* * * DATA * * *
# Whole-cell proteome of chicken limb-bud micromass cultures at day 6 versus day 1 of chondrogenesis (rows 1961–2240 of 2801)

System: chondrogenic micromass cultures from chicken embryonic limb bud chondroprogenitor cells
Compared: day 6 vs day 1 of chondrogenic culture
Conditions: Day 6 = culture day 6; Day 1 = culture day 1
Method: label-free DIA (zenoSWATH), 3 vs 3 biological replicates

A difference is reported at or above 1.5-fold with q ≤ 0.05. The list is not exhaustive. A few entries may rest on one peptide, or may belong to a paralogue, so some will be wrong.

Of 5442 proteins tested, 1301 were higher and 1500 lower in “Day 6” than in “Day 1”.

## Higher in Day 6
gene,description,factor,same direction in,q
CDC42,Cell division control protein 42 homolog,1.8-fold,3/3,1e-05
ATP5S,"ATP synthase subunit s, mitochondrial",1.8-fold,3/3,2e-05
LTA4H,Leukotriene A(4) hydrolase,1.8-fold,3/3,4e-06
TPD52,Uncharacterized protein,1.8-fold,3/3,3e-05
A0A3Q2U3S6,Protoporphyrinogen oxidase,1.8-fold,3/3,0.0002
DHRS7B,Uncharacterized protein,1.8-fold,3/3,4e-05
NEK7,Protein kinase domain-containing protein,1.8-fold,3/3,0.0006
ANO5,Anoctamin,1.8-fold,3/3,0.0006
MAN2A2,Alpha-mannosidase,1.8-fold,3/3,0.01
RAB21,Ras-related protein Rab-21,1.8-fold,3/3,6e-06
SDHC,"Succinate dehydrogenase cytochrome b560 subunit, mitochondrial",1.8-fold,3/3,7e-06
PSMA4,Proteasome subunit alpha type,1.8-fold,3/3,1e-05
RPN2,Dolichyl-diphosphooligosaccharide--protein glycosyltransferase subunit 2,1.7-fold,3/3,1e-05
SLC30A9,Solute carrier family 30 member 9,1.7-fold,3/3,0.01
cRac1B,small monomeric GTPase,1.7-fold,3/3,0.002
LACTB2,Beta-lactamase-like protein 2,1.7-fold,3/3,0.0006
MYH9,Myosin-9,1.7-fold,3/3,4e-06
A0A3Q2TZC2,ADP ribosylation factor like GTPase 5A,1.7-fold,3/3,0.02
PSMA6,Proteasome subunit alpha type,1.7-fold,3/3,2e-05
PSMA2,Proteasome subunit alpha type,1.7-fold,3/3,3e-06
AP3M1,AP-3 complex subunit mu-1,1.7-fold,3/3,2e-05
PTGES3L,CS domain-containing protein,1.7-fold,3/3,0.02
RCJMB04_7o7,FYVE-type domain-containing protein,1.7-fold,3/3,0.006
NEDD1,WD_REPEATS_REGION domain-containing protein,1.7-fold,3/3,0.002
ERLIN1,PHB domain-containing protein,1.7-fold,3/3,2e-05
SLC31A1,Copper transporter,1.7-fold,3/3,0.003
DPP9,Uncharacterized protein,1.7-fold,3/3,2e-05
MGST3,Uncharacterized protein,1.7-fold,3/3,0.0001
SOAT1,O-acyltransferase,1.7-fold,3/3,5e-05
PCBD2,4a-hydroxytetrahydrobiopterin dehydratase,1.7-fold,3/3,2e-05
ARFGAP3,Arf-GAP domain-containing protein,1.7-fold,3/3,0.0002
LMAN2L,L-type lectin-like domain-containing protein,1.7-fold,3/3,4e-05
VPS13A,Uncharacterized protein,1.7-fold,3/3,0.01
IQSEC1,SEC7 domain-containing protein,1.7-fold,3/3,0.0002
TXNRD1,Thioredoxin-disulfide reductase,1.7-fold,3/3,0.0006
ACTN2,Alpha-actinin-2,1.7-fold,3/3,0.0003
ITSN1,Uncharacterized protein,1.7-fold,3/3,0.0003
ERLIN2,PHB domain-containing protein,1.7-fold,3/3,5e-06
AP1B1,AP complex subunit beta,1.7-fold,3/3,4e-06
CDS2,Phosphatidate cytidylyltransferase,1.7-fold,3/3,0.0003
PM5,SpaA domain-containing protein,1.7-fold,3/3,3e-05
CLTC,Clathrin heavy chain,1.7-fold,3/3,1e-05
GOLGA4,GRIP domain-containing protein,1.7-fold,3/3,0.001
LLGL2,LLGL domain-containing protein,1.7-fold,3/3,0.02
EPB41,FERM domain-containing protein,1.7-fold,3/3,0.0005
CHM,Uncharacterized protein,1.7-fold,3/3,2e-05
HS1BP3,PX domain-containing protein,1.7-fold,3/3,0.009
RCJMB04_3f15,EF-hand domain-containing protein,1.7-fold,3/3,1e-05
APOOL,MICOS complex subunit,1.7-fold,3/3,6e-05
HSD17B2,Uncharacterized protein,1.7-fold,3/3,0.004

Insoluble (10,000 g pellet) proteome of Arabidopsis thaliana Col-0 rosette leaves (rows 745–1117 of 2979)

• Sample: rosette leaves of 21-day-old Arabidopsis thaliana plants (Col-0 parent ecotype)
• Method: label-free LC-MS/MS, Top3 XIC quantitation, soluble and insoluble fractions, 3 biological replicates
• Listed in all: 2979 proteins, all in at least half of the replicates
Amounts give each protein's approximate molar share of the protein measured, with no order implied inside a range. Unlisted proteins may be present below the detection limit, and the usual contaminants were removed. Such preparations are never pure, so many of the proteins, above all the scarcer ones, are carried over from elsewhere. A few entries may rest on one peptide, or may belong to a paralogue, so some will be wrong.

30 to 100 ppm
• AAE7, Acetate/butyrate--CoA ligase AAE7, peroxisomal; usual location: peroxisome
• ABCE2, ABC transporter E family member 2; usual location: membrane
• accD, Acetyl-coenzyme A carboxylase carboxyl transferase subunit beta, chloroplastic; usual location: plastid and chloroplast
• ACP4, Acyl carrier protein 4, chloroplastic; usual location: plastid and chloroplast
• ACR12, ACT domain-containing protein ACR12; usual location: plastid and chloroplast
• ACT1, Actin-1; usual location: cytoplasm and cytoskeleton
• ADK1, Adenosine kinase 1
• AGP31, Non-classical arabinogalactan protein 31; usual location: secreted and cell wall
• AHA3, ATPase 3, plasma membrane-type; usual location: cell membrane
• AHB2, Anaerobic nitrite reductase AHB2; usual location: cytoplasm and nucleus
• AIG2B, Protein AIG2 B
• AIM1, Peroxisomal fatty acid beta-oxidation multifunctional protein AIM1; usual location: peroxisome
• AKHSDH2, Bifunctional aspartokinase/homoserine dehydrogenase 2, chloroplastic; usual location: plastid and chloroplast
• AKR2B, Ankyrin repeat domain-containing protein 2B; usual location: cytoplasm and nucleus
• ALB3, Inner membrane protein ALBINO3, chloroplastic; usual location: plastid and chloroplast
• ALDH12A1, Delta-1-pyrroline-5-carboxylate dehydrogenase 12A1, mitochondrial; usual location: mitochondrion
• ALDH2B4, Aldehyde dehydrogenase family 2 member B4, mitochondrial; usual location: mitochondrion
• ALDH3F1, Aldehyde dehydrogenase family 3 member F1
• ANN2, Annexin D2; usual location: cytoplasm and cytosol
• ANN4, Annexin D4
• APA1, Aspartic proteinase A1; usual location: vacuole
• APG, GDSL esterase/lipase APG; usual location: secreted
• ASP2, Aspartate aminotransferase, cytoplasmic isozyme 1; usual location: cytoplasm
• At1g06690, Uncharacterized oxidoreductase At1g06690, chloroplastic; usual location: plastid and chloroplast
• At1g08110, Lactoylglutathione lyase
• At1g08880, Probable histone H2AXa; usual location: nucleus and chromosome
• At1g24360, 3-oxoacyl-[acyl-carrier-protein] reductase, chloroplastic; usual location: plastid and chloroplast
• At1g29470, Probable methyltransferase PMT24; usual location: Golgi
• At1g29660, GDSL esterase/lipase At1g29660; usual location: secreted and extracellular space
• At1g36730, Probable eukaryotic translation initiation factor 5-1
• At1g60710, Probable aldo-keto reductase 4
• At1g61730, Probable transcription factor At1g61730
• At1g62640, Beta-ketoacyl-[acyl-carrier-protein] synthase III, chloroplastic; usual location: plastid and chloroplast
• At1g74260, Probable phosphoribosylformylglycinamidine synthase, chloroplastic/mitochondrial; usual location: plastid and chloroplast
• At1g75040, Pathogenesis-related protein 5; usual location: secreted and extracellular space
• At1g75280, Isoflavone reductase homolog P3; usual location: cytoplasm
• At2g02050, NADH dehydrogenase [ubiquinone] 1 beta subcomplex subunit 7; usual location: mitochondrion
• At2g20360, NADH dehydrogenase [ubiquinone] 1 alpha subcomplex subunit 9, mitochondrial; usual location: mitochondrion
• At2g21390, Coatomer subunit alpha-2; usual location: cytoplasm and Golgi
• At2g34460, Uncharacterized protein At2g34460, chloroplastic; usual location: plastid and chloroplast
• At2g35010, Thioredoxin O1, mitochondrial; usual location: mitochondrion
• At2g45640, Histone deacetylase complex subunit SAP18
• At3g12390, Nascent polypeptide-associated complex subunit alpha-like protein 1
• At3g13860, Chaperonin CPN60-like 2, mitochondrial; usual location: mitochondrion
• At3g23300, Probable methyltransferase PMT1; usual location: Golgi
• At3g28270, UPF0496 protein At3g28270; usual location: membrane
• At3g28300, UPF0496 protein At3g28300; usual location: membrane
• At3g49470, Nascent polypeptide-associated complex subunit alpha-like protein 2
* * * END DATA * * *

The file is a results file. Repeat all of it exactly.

# Whole-cell proteome of chicken limb-bud micromass cultures at day 6 versus day 1 of chondrogenesis (rows 1961–2240 of 2801)

System: chondrogenic micromass cultures from chicken embryonic limb bud chondroprogenitor cells
Compared: day 6 vs day 1 of chondrogenic culture
Conditions: Day 6 = culture day 6; Day 1 = culture day 1
Method: label-free DIA (zenoSWATH), 3 vs 3 biological replicates

A difference is reported at or above 1.5-fold with q ≤ 0.05. The list is not exhaustive. A few entries may rest on one peptide, or may belong to a paralogue, so some will be wrong.

Of 5442 proteins tested, 1301 were higher and 1500 lower in “Day 6” than in “Day 1”.

## Higher in Day 6
gene,description,factor,same direction in,q
CDC42,Cell division control protein 42 homolog,1.8-fold,3/3,1e-05
ATP5S,"ATP synthase subunit s, mitochondrial",1.8-fold,3/3,2e-05
LTA4H,Leukotriene A(4) hydrolase,1.8-fold,3/3,4e-06
TPD52,Uncharacterized protein,1.8-fold,3/3,3e-05
A0A3Q2U3S6,Protoporphyrinogen oxidase,1.8-fold,3/3,0.0002
DHRS7B,Uncharacterized protein,1.8-fold,3/3,4e-05
NEK7,Protein kinase domain-containing protein,1.8-fold,3/3,0.0006
ANO5,Anoctamin,1.8-fold,3/3,0.0006
MAN2A2,Alpha-mannosidase,1.8-fold,3/3,0.01
RAB21,Ras-related protein Rab-21,1.8-fold,3/3,6e-06
SDHC,"Succinate dehydrogenase cytochrome b560 subunit, mitochondrial",1.8-fold,3/3,7e-06
PSMA4,Proteasome subunit alpha type,1.8-fold,3/3,1e-05
RPN2,Dolichyl-diphosphooligosaccharide--protein glycosyltransferase subunit 2,1.7-fold,3/3,1e-05
SLC30A9,Solute carrier family 30 member 9,1.7-fold,3/3,0.01
cRac1B,small monomeric GTPase,1.7-fold,3/3,0.002
LACTB2,Beta-lactamase-like protein 2,1.7-fold,3/3,0.0006
MYH9,Myosin-9,1.7-fold,3/3,4e-06
A0A3Q2TZC2,ADP ribosylation factor like GTPase 5A,1.7-fold,3/3,0.02
PSMA6,Proteasome subunit alpha type,1.7-fold,3/3,2e-05
PSMA2,Proteasome subunit alpha type,1.7-fold,3/3,3e-06
AP3M1,AP-3 complex subunit mu-1,1.7-fold,3/3,2e-05
PTGES3L,CS domain-containing protein,1.7-fold,3/3,0.02
RCJMB04_7o7,FYVE-type domain-containing protein,1.7-fold,3/3,0.006
NEDD1,WD_REPEATS_REGION domain-containing protein,1.7-fold,3/3,0.002
ERLIN1,PHB domain-containing protein,1.7-fold,3/3,2e-05
SLC31A1,Copper transporter,1.7-fold,3/3,0.003
DPP9,Uncharacterized protein,1.7-fold,3/3,2e-05
MGST3,Uncharacterized protein,1.7-fold,3/3,0.0001
SOAT1,O-acyltransferase,1.7-fold,3/3,5e-05
PCBD2,4a-hydroxytetrahydrobiopterin dehydratase,1.7-fold,3/3,2e-05
ARFGAP3,Arf-GAP domain-containing protein,1.7-fold,3/3,0.0002
LMAN2L,L-type lectin-like domain-containing protein,1.7-fold,3/3,4e-05
VPS13A,Uncharacterized protein,1.7-fold,3/3,0.01
IQSEC1,SEC7 domain-containing protein,1.7-fold,3/3,0.0002
TXNRD1,Thioredoxin-disulfide reductase,1.7-fold,3/3,0.0006
ACTN2,Alpha-actinin-2,1.7-fold,3/3,0.0003
ITSN1,Uncharacterized protein,1.7-fold,3/3,0.0003
ERLIN2,PHB domain-containing protein,1.7-fold,3/3,5e-06
AP1B1,AP complex subunit beta,1.7-fold,3/3,4e-06
CDS2,Phosphatidate cytidylyltransferase,1.7-fold,3/3,0.0003
PM5,SpaA domain-containing protein,1.7-fold,3/3,3e-05
CLTC,Clathrin heavy chain,1.7-fold,3/3,1e-05
GOLGA4,GRIP domain-containing protein,1.7-fold,3/3,0.001
LLGL2,LLGL domain-containing protein,1.7-fold,3/3,0.02
EPB41,FERM domain-containing protein,1.7-fold,3/3,0.0005
CHM,Uncharacterized protein,1.7-fold,3/3,2e-05
HS1BP3,PX domain-containing protein,1.7-fold,3/3,0.009
RCJMB04_3f15,EF-hand domain-containing protein,1.7-fold,3/3,1e-05
APOOL,MICOS complex subunit,1.7-fold,3/3,6e-05
HSD17B2,Uncharacterized protein,1.7-fold,3/3,0.004

Insoluble (10,000 g pellet) proteome of Arabidopsis thaliana Col-0 rosette leaves (rows 745–1117 of 2979)

• Sample: rosette leaves of 21-day-old Arabidopsis thaliana plants (Col-0 parent ecotype)
• Method: label-free LC-MS/MS, Top3 XIC quantitation, soluble and insoluble fractions, 3 biological replicates
• Listed in all: 2979 proteins, all in at least half of the replicates
Amounts give each protein's approximate molar share of the protein measured, with no order implied inside a range. Unlisted proteins may be present below the detection limit, and the usual contaminants were removed. Such preparations are never pure, so many of the proteins, above all the scarcer ones, are carried over from elsewhere. A few entries may rest on one peptide, or may belong to a paralogue, so some will be wrong.

30 to 100 ppm
• AAE7, Acetate/butyrate--CoA ligase AAE7, peroxisomal; usual location: peroxisome
• ABCE2, ABC transporter E family member 2; usual location: membrane
• accD, Acetyl-coenzyme A carboxylase carboxyl transferase subunit beta, chloroplastic; usual location: plastid and chloroplast
• ACP4, Acyl carrier protein 4, chloroplastic; usual location: plastid and chloroplast
• ACR12, ACT domain-containing protein ACR12; usual location: plastid and chloroplast
• ACT1, Actin-1; usual location: cytoplasm and cytoskeleton
• ADK1, Adenosine kinase 1
• AGP31, Non-classical arabinogalactan protein 31; usual location: secreted and cell wall
• AHA3, ATPase 3, plasma membrane-type; usual location: cell membrane
• AHB2, Anaerobic nitrite reductase AHB2; usual location: cytoplasm and nucleus
• AIG2B, Protein AIG2 B
• AIM1, Peroxisomal fatty acid beta-oxidation multifunctional protein AIM1; usual location: peroxisome
• AKHSDH2, Bifunctional aspartokinase/homoserine dehydrogenase 2, chloroplastic; usual location: plastid and chloroplast
• AKR2B, Ankyrin repeat domain-containing protein 2B; usual location: cytoplasm and nucleus
• ALB3, Inner membrane protein ALBINO3, chloroplastic; usual location: plastid and chloroplast
• ALDH12A1, Delta-1-pyrroline-5-carboxylate dehydrogenase 12A1, mitochondrial; usual location: mitochondrion
• ALDH2B4, Aldehyde dehydrogenase family 2 member B4, mitochondrial; usual location: mitochondrion
• ALDH3F1, Aldehyde dehydrogenase family 3 member F1
• ANN2, Annexin D2; usual location: cytoplasm and cytosol
• ANN4, Annexin D4
• APA1, Aspartic proteinase A1; usual location: vacuole
• APG, GDSL esterase/lipase APG; usual location: secreted
• ASP2, Aspartate aminotransferase, cytoplasmic isozyme 1; usual location: cytoplasm
• At1g06690, Uncharacterized oxidoreductase At1g06690, chloroplastic; usual location: plastid and chloroplast
• At1g08110, Lactoylglutathione lyase
• At1g08880, Probable histone H2AXa; usual location: nucleus and chromosome
• At1g24360, 3-oxoacyl-[acyl-carrier-protein] reductase, chloroplastic; usual location: plastid and chloroplast
• At1g29470, Probable methyltransferase PMT24; usual location: Golgi
• At1g29660, GDSL esterase/lipase At1g29660; usual location: secreted and extracellular space
• At1g36730, Probable eukaryotic translation initiation factor 5-1
• At1g60710, Probable aldo-keto reductase 4
• At1g61730, Probable transcription factor At1g61730
• At1g62640, Beta-ketoacyl-[acyl-carrier-protein] synthase III, chloroplastic; usual location: plastid and chloroplast
• At1g74260, Probable phosphoribosylformylglycinamidine synthase, chloroplastic/mitochondrial; usual location: plastid and chloroplast
• At1g75040, Pathogenesis-related protein 5; usual location: secreted and extracellular space
• At1g75280, Isoflavone reductase homolog P3; usual location: cytoplasm
• At2g02050, NADH dehydrogenase [ubiquinone] 1 beta subcomplex subunit 7; usual location: mitochondrion
• At2g20360, NADH dehydrogenase [ubiquinone] 1 alpha subcomplex subunit 9, mitochondrial; usual location: mitochondrion
• At2g21390, Coatomer subunit alpha-2; usual location: cytoplasm and Golgi
• At2g34460, Uncharacterized protein At2g34460, chloroplastic; usual location: plastid and chloroplast
• At2g35010, Thioredoxin O1, mitochondrial; usual location: mitochondrion
• At2g45640, Histone deacetylase complex subunit SAP18
• At3g12390, Nascent polypeptide-associated complex subunit alpha-like protein 1
• At3g13860, Chaperonin CPN60-like 2, mitochondrial; usual location: mitochondrion
• At3g23300, Probable methyltransferase PMT1; usual location: Golgi
• At3g28270, UPF0496 protein At3g28270; usual location: membrane
• At3g28300, UPF0496 protein At3g28300; usual location: membrane
• At3g49470, Nascent polypeptide-associated complex subunit alpha-like protein 2